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ERIC Number: ED135503
Record Type: RIE
Publication Date: 1976-Sep-4
Pages: 11
Abstractor: N/A
Reference Count: 0
Observational Data on the Psychological Experience of Childbirth.
Standley, Kay
This paper explores the effects of the childbirth environment and demographic variables on the laboring woman's expressions of tension and pain. Four observable physical measures were combined into a behavioral index of pain and tension: irregular breathing, tension of the upper extremities (rigid muscle flexion), vocalizations of pain (a cry, scream, or moan), and agitated body movement. A mean pain-tension index was computed for the time units in which each woman had a uterine contraction and for periods of rest between contractions. These measures were correlated with the woman's age, race, childbirth training, and a list of observable labor room events (medical procedures and social interactions). Subjects were recruited upon entering a large hospital to deliver. Thirteen hours of data were collected. Results showed that age is inversely correlated with the pain index, older women expressing less pain than younger women, and white women expressing less pain than black women. Parental education and income levels were related to attitudes, expectations and anxieties of prospective parents during pregnancy. Training for childbirth through preparation classes was not significantly related to observable pain during labor, although it was found that women who were trained rarely showed great pain. Factors which might indicate physical difficulty of labor were considered in relation to the pain-tension index. Labor room events which significantly correlated with the pain-tension index were various verbal and behavioral interactions between father and mother. (SB)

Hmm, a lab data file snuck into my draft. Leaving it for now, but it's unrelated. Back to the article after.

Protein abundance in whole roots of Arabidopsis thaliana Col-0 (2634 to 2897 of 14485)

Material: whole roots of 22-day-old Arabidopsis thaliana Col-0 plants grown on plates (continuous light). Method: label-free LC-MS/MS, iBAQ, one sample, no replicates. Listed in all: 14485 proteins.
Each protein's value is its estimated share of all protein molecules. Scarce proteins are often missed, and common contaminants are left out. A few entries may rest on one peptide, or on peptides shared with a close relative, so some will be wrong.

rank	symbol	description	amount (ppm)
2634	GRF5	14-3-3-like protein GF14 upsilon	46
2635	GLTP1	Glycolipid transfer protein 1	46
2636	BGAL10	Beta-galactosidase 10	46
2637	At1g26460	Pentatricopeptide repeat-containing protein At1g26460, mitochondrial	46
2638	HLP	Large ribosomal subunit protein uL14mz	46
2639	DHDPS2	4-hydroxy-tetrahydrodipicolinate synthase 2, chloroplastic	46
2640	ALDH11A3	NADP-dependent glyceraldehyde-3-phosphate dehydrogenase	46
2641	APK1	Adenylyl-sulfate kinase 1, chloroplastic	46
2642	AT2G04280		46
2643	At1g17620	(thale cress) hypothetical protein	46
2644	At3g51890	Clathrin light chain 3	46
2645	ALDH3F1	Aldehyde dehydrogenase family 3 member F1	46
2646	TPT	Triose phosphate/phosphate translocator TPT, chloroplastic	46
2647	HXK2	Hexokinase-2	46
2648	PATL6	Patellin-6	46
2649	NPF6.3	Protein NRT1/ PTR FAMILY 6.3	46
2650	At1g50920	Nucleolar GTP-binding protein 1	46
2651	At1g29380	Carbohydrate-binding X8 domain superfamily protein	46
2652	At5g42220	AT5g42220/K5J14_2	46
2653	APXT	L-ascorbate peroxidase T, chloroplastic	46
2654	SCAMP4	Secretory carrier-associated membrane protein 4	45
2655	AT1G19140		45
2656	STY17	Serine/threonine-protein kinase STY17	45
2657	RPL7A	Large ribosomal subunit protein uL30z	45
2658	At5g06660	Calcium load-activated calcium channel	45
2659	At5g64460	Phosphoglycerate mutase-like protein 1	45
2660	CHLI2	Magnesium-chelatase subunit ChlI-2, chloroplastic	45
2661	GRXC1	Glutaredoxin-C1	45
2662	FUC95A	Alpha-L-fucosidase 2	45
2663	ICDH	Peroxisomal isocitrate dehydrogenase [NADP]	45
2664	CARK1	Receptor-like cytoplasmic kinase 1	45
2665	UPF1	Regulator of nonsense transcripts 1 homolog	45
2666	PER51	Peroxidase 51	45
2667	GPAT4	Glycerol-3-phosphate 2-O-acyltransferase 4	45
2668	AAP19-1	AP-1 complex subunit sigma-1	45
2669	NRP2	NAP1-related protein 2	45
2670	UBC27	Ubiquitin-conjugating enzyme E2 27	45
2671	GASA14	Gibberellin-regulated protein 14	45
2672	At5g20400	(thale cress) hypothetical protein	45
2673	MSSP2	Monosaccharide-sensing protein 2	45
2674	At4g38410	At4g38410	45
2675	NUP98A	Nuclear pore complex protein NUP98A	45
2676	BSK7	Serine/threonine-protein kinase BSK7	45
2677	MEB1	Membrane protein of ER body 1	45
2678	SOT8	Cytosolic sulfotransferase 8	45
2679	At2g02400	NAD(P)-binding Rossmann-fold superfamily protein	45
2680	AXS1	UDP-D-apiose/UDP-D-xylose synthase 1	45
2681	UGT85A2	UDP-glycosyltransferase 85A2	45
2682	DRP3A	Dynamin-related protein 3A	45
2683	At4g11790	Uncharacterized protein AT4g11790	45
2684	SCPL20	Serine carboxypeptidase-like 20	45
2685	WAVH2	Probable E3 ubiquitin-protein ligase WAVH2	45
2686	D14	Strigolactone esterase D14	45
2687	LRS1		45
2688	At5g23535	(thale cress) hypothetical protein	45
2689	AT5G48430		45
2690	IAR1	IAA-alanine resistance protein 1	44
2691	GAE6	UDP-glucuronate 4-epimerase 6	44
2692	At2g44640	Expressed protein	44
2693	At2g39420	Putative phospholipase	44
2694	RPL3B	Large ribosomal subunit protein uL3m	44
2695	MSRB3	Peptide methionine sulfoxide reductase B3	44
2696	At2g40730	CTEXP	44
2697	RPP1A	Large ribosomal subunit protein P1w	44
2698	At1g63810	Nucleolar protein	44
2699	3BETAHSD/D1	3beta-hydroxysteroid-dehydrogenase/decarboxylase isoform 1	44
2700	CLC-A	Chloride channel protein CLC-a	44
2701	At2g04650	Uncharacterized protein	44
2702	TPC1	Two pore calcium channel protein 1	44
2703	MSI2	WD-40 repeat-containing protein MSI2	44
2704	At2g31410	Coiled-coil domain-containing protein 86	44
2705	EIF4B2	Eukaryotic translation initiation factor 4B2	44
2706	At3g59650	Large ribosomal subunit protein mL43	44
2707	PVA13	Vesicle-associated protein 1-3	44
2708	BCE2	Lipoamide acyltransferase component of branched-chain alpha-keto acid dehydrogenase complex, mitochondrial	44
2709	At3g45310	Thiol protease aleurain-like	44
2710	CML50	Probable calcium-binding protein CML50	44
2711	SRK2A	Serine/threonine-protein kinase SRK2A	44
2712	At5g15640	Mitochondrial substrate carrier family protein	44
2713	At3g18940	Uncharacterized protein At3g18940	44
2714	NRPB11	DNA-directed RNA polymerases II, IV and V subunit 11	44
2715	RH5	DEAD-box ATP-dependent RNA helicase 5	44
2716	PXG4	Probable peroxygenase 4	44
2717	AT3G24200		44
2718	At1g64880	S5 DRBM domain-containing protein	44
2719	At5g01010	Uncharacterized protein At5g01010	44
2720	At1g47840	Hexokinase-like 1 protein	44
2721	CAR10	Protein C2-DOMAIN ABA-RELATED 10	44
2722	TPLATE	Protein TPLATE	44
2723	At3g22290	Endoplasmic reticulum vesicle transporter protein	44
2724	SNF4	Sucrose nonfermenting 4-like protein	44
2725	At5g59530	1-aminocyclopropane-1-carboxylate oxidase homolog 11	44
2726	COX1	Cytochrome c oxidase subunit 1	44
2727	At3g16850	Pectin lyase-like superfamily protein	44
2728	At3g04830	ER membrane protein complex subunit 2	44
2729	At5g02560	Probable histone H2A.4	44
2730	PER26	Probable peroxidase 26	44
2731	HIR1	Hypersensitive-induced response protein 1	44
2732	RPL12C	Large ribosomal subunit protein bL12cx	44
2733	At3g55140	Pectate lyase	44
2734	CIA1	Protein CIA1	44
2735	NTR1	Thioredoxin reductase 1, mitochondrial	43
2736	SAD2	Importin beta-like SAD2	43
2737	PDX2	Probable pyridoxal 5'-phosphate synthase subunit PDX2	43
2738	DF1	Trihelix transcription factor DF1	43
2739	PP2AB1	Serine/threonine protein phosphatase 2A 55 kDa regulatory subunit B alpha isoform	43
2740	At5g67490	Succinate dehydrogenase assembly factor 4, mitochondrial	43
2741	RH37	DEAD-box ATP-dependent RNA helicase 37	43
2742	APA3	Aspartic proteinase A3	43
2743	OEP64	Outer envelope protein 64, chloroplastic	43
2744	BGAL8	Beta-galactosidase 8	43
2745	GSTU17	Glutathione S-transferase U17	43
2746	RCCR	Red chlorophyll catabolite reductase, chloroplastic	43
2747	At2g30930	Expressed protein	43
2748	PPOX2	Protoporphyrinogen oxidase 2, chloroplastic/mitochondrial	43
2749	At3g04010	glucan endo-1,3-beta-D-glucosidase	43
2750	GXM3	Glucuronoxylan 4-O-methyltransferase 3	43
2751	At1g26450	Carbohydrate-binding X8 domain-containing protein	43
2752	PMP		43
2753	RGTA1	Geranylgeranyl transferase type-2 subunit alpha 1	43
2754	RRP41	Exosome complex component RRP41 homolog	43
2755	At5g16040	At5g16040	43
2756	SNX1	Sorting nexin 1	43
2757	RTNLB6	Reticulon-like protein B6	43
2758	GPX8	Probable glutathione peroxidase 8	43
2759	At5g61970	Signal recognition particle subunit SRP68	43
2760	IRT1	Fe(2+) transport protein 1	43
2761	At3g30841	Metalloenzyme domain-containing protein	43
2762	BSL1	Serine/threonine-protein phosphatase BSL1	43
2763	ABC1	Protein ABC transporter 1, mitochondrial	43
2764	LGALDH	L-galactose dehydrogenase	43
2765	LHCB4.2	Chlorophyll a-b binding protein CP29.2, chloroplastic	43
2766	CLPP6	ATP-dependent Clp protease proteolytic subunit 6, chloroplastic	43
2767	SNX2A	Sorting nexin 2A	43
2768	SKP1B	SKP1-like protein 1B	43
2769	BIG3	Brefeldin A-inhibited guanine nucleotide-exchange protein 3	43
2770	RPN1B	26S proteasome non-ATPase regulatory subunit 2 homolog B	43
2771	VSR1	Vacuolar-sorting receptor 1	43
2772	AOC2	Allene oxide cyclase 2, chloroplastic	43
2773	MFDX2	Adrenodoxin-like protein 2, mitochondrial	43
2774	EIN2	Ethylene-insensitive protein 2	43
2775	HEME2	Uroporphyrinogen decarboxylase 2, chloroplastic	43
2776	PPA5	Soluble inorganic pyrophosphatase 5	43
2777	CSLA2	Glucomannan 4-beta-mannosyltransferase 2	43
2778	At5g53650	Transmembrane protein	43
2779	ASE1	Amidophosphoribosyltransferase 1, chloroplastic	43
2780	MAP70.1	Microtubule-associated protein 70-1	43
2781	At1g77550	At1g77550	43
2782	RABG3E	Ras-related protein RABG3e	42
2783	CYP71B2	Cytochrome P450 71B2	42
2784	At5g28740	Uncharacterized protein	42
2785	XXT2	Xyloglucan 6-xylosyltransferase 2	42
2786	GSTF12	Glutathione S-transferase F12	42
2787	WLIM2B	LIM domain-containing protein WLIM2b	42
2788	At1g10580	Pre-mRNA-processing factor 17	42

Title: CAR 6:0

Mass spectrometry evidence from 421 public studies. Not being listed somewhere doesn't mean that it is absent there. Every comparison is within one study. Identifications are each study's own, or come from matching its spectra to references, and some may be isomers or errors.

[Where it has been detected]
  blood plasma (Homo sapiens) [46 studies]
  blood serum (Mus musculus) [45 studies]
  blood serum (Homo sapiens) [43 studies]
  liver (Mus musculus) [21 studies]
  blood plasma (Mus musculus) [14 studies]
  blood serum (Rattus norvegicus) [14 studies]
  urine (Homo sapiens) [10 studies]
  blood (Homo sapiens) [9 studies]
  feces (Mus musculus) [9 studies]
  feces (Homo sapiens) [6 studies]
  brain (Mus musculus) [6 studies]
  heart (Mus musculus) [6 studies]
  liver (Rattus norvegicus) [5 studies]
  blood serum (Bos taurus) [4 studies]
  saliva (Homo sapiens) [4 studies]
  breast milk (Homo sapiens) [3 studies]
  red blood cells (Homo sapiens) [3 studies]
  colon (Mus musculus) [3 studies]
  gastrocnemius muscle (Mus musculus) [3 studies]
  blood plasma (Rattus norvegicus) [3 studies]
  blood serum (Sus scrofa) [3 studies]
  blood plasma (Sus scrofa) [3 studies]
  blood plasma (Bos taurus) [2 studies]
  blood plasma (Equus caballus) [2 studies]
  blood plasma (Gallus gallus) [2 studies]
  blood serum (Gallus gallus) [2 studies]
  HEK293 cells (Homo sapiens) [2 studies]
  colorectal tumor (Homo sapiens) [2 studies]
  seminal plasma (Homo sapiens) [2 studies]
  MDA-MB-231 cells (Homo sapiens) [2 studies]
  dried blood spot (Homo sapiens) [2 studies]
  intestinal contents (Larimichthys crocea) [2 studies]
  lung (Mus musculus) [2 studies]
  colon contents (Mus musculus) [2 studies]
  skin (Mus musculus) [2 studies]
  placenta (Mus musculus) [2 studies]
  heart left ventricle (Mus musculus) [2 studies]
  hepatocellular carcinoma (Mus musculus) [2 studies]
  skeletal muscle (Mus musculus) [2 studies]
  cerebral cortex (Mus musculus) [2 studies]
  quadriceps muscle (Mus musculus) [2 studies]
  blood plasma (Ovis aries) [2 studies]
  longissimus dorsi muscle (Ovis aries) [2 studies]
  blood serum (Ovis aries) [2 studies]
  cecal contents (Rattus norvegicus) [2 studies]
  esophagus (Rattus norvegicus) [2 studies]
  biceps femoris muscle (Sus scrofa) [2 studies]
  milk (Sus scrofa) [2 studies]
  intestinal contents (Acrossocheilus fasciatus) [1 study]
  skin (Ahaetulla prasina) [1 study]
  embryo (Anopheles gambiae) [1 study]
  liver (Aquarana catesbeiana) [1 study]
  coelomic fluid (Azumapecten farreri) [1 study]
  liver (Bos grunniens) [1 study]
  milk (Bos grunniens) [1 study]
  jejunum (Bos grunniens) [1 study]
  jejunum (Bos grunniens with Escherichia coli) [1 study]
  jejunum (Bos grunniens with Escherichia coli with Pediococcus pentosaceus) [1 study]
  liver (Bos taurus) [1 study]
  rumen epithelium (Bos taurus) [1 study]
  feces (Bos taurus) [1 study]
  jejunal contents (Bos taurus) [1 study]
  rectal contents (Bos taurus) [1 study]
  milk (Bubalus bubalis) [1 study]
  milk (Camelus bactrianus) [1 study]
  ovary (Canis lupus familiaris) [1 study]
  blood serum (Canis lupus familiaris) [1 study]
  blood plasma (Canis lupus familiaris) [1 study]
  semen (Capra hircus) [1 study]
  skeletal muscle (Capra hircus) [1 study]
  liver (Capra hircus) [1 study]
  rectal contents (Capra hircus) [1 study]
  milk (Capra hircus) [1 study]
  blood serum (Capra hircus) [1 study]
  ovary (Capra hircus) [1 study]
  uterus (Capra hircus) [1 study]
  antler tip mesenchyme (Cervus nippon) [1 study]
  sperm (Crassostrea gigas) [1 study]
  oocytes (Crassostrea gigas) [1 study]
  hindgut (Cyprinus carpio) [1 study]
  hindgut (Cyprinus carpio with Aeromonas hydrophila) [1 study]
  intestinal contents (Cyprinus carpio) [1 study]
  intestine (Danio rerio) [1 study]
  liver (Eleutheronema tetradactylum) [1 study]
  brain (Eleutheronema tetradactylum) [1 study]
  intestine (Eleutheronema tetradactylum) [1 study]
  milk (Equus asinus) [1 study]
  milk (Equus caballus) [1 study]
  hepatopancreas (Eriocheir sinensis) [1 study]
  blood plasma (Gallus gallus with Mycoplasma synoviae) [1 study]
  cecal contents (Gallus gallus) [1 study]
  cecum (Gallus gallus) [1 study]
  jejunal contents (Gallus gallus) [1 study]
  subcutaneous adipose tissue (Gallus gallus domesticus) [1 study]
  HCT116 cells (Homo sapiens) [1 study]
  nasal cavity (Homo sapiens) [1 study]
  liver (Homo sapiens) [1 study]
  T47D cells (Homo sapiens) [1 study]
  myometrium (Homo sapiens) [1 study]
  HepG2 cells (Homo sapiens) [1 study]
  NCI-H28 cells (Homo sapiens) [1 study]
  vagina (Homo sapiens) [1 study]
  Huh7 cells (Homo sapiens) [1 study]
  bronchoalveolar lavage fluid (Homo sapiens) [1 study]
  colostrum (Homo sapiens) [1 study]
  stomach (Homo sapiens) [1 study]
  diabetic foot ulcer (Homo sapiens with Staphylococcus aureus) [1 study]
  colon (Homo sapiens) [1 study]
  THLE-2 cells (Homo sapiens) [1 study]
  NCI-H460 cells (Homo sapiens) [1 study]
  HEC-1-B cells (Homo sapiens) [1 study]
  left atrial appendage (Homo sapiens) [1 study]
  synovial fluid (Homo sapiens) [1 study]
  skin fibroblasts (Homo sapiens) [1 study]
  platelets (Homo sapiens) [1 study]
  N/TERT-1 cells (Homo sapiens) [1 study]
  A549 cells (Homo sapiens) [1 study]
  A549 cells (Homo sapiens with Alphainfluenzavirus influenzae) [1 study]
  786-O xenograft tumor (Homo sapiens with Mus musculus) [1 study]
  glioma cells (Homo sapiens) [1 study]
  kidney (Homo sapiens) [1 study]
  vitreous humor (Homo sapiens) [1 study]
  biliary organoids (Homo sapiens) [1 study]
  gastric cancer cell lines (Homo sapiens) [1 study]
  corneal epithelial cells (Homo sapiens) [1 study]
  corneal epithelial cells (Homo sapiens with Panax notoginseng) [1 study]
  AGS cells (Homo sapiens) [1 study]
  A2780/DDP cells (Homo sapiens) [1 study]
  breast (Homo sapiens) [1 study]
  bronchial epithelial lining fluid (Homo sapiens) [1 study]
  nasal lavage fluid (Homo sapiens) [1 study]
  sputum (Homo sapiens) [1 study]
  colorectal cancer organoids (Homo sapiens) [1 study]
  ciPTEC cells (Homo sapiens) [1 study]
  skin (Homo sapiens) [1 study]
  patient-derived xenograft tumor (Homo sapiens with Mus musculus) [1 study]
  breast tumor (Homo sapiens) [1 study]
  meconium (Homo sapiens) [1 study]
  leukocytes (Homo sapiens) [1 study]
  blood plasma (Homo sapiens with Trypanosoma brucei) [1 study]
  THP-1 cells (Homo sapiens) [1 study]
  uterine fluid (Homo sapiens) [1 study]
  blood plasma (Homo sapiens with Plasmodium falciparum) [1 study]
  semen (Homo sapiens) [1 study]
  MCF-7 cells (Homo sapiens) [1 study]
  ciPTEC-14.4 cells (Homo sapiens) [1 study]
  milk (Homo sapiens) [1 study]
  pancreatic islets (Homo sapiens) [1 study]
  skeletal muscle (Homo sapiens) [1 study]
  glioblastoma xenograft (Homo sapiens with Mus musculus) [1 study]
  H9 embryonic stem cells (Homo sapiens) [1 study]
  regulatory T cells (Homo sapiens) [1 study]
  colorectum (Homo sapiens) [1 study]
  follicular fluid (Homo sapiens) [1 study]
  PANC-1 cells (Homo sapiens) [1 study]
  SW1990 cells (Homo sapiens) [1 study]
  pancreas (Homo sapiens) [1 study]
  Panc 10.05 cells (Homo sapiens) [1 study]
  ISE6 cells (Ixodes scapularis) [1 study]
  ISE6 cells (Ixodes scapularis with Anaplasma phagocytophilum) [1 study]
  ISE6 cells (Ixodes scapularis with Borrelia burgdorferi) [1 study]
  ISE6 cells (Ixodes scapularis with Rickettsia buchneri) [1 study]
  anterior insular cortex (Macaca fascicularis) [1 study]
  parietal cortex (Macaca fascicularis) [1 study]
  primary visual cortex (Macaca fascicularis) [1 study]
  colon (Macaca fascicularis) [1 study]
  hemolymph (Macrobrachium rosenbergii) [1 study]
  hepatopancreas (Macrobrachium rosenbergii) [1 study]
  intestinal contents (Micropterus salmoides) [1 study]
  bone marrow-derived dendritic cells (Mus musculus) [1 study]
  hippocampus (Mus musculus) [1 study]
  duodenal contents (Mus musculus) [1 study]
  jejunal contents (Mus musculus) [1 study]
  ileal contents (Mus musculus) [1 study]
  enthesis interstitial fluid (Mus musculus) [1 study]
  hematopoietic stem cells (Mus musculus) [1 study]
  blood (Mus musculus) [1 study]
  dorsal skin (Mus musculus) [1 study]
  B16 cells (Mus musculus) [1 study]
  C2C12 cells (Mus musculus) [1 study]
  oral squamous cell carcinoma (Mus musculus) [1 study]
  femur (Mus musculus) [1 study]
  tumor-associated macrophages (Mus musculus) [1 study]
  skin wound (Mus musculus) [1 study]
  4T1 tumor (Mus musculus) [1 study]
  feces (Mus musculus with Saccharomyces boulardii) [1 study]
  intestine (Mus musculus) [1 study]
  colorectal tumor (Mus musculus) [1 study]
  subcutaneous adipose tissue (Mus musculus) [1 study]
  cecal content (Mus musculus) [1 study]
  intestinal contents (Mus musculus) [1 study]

Publication Type: Speeches/Meeting Papers
Education Level: N/A
Audience: N/A
Language: N/A
Sponsor: N/A
Authoring Institution: N/A
Note: Paper presented at the annual meeting of the American Psychological Association (84th, Washington, D. C., September 4, 1976)